Before we can celebrate Luke’s victory, Bushmaster uses a bomb to blow up the police truck and escape. (And ha! That was a nice setup for the bomb earlier in the episode.) At the very end, the Stylers are in Mother’s Touch and force Tilda to help Bushmaster, as he injured himself using his bomb to escape. And Tilda? Darling? Why would you go back to where the Stylers can find you? They know that’s your store!
But! This actually plays into Tilda’s plan. She mentioned that she needed a sample of Bushmaster’s blood in order to make a mixture to counteract the nightshade. And well, blood’s all over him, huh? Shouldn’t be hard to grab a bit…
Bushmaster’s luck keeps going down, now that Shades has Anansi. He’s being closed in from all sides, even if he doesn’t know it, and it won’t be long before he starts cracking. Getting back to Tilda, though…
It’s no wonder Mariah was so secretive about the identity of Tilda’s father. It was more to bury Mariah’s trauma rather than to protect Tilda, however. That “worse” I mentioned earlier? It turns out Mariah’s Uncle Pete raped her repeatedly, eventually getting her pregnant. Her grandmother didn’t allow an abortion, likely because of her Christian beliefs. Mariah doesn’t go to church, but considering how she talked to Luke’s father, she clearly knows black church culture. So Mariah was forced to carry the baby of her rapist.
MARIAH (to Tilda): “I never wanted it. And I never wanted you. I tried to love you. I tried. But I don’t. That’s the truth. ‘Cause every time I look in your face I see Pete.”
As much of a monster as Mariah is, my heart breaks for her. “Family first, always” unless it’s Mariah, apparently. Her family protected her uncle over her, her cousin rubbed her trauma in her face, her family tore her body apart on multiple levels to make her carry Tilda to term, and all this while having “Black Mariah” hurled at her constantly. All this from “family”. I don’t think the word means much to her, and for good reason.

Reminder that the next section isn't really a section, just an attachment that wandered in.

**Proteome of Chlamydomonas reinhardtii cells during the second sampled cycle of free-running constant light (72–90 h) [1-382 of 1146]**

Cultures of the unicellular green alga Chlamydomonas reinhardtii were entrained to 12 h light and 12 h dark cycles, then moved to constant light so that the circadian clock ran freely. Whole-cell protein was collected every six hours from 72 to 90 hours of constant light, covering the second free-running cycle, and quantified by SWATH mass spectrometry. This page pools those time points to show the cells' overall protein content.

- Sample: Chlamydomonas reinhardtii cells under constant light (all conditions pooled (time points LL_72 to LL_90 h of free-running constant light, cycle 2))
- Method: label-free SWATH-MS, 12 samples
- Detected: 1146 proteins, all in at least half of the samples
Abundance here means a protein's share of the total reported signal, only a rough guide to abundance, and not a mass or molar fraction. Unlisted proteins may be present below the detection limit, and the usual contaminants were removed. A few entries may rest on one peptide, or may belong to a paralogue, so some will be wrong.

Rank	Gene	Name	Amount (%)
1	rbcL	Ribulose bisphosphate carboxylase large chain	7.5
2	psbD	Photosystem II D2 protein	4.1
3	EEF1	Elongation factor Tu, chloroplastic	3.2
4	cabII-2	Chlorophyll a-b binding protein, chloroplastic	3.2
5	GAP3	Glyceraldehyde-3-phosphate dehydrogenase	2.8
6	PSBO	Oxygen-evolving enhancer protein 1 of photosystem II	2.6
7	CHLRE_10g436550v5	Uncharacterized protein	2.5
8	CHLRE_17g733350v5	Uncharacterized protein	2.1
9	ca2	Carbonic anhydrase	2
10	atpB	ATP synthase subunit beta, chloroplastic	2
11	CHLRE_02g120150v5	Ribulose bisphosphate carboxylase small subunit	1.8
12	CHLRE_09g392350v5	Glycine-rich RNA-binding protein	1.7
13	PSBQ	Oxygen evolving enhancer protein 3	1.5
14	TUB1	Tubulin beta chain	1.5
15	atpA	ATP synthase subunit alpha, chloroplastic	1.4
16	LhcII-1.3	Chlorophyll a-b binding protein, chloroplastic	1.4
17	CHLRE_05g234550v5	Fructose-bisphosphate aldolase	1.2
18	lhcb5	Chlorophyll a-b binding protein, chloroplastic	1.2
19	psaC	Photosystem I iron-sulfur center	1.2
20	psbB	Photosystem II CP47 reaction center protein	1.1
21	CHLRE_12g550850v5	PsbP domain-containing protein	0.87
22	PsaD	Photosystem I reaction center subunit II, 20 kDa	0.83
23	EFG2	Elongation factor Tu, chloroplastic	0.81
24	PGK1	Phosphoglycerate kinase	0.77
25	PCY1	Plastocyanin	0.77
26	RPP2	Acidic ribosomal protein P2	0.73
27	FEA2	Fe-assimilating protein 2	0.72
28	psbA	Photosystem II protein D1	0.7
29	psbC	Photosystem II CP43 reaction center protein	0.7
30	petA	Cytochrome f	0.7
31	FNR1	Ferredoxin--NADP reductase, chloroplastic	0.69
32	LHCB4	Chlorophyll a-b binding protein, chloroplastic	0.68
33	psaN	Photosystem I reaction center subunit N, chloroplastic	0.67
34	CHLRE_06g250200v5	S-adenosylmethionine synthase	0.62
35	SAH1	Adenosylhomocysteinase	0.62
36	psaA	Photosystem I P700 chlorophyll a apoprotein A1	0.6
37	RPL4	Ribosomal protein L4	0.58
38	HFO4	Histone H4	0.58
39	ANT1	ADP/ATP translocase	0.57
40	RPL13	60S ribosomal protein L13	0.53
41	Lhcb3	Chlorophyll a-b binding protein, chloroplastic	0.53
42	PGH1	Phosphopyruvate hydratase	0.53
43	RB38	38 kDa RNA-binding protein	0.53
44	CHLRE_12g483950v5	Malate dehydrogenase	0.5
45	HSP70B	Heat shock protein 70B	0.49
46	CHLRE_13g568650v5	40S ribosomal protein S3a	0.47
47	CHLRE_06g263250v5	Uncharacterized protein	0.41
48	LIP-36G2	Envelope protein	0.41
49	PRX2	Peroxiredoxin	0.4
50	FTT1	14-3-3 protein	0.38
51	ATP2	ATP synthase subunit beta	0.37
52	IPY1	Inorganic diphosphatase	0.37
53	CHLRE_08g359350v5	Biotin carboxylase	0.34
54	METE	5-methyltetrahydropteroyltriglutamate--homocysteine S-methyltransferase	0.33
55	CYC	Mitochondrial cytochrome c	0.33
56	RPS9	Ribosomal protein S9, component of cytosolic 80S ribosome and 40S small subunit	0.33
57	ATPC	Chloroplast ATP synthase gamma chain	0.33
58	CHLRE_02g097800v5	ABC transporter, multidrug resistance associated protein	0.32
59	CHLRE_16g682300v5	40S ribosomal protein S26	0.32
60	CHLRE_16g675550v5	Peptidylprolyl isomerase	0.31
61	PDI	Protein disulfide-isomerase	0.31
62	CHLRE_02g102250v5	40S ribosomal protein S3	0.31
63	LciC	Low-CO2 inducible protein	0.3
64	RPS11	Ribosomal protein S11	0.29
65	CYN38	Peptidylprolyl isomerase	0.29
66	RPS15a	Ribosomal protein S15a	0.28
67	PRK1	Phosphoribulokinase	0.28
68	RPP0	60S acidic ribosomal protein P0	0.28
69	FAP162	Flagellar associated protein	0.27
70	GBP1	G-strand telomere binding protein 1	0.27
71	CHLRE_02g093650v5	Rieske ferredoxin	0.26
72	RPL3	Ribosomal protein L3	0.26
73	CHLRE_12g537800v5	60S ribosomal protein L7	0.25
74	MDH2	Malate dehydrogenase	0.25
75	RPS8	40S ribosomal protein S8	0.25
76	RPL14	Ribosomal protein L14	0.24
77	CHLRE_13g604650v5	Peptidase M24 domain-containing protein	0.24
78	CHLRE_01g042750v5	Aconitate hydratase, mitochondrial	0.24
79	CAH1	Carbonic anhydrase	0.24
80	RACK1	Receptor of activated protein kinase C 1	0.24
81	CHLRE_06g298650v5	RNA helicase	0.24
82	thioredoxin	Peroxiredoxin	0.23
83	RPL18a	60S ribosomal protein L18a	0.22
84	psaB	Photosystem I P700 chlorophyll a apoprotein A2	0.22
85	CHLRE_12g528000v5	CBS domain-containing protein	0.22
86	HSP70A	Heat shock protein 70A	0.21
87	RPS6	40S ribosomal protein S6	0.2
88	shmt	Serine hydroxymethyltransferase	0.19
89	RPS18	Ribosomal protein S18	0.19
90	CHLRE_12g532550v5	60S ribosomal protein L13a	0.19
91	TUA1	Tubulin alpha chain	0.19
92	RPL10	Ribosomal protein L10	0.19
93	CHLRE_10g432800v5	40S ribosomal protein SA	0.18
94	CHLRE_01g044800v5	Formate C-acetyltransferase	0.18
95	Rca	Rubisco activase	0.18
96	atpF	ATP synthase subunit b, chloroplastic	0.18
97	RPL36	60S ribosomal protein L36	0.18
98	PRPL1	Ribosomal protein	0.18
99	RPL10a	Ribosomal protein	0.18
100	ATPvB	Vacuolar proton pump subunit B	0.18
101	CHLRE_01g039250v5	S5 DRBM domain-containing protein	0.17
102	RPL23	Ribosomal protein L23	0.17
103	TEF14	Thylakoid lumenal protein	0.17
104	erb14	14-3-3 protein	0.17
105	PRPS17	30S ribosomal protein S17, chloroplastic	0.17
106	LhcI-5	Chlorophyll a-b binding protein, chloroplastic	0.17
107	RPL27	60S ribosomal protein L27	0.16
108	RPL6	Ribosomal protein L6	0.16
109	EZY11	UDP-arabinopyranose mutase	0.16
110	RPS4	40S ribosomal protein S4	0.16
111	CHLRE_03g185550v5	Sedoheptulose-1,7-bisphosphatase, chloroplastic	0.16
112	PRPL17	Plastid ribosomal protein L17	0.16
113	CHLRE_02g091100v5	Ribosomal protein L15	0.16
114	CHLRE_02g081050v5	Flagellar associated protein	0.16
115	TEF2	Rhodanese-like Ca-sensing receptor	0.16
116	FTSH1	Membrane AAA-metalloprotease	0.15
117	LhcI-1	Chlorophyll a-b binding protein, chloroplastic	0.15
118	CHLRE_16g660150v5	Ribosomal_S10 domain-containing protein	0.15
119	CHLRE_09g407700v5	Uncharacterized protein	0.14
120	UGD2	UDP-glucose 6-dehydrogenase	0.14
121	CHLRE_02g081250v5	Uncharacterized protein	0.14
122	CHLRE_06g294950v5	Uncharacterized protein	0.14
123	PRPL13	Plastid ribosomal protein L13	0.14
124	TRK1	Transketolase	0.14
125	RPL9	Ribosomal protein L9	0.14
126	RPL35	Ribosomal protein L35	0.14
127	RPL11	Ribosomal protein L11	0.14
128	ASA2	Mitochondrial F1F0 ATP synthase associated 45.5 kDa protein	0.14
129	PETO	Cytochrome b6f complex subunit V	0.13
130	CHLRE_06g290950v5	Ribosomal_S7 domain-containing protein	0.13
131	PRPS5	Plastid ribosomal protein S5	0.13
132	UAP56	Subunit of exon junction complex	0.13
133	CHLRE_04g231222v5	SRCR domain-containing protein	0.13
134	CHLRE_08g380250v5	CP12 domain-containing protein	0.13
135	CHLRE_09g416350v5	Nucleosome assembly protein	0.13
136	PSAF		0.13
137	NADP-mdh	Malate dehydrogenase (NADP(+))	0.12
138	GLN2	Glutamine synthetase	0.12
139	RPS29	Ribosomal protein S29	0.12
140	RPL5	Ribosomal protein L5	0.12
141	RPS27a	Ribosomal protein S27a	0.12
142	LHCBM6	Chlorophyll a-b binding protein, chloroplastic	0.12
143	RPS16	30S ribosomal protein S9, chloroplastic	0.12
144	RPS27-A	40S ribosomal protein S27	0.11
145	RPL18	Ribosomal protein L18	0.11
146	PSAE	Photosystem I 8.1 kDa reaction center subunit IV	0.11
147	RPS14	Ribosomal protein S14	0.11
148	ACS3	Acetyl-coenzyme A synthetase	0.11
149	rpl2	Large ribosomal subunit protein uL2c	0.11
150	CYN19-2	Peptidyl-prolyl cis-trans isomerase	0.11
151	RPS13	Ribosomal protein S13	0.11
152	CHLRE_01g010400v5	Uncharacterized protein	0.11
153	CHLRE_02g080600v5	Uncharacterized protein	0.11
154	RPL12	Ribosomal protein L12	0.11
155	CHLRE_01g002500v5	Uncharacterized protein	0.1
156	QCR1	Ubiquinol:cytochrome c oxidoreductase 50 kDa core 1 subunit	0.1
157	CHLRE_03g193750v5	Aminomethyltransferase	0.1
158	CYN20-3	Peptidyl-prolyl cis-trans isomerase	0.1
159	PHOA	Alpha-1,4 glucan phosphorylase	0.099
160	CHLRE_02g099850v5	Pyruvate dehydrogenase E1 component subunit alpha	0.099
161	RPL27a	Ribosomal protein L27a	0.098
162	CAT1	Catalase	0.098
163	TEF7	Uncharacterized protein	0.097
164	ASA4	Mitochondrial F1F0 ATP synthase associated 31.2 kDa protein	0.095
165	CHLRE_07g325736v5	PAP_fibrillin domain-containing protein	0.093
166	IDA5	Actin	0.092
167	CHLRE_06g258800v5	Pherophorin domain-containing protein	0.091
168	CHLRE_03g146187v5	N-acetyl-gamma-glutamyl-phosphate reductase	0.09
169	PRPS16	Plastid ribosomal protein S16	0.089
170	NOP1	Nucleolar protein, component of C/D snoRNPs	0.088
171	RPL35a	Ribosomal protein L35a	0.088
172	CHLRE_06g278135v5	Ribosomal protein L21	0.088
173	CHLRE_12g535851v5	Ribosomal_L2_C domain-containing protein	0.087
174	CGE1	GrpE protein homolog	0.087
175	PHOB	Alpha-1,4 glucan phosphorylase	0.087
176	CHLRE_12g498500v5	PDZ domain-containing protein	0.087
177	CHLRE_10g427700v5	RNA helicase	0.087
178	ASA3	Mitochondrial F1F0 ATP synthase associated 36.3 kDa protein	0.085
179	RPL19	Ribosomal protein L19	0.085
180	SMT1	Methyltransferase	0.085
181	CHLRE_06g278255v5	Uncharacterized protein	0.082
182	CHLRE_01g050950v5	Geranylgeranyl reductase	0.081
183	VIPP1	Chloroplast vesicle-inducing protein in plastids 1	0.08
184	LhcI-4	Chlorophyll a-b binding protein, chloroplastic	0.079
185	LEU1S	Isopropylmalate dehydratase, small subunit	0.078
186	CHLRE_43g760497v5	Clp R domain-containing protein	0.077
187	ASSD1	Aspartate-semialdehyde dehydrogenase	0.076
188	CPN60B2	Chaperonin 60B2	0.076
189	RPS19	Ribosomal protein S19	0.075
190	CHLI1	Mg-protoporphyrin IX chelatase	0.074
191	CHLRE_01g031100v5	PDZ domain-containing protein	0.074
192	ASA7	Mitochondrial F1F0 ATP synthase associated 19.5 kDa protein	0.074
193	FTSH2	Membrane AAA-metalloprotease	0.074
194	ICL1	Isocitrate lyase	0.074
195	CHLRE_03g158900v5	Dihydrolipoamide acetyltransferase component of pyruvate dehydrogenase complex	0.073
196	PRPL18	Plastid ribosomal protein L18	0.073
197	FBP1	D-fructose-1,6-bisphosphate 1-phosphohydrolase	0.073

It doesn’t help that black Americans have a habit of denying ourselves therapy, even when it would be best. Black people, especially black women, often don’t see therapy as an option. Therapy’s for “weak people,” “we don’t go to therapy, we go to church,” “it’s expensive,” etc. Hell, the idea of going to a therapist was never even a thought in Mariah’s mind, I suspect, even when she could afford it. So she has decades of balled up trauma and pain. She’s been closed off, an iron fortress, for way too long. Black women have to be the strong ones in spite of everything. Black women often support everyone around us; it’s expected of us. It’s no surprise to me that many, if not most, of major civil rights movements in the United States were headed up by black women. We’re raised to hold up under the worst of times, even when we’re rotting, decaying, collapsing internally. It’s what we do.
So when Mariah coldheartedly tells Tilda who her father is and walks off in the face of her tears, I was hurt but unsurprised. For all the times Mariah’s been closed off, hurt, torn apart and crushed, a few tears likely don’t mean anything to her. “Family first.” And as far as Mariah is concerned right now, she’s all the real family she’s ever had.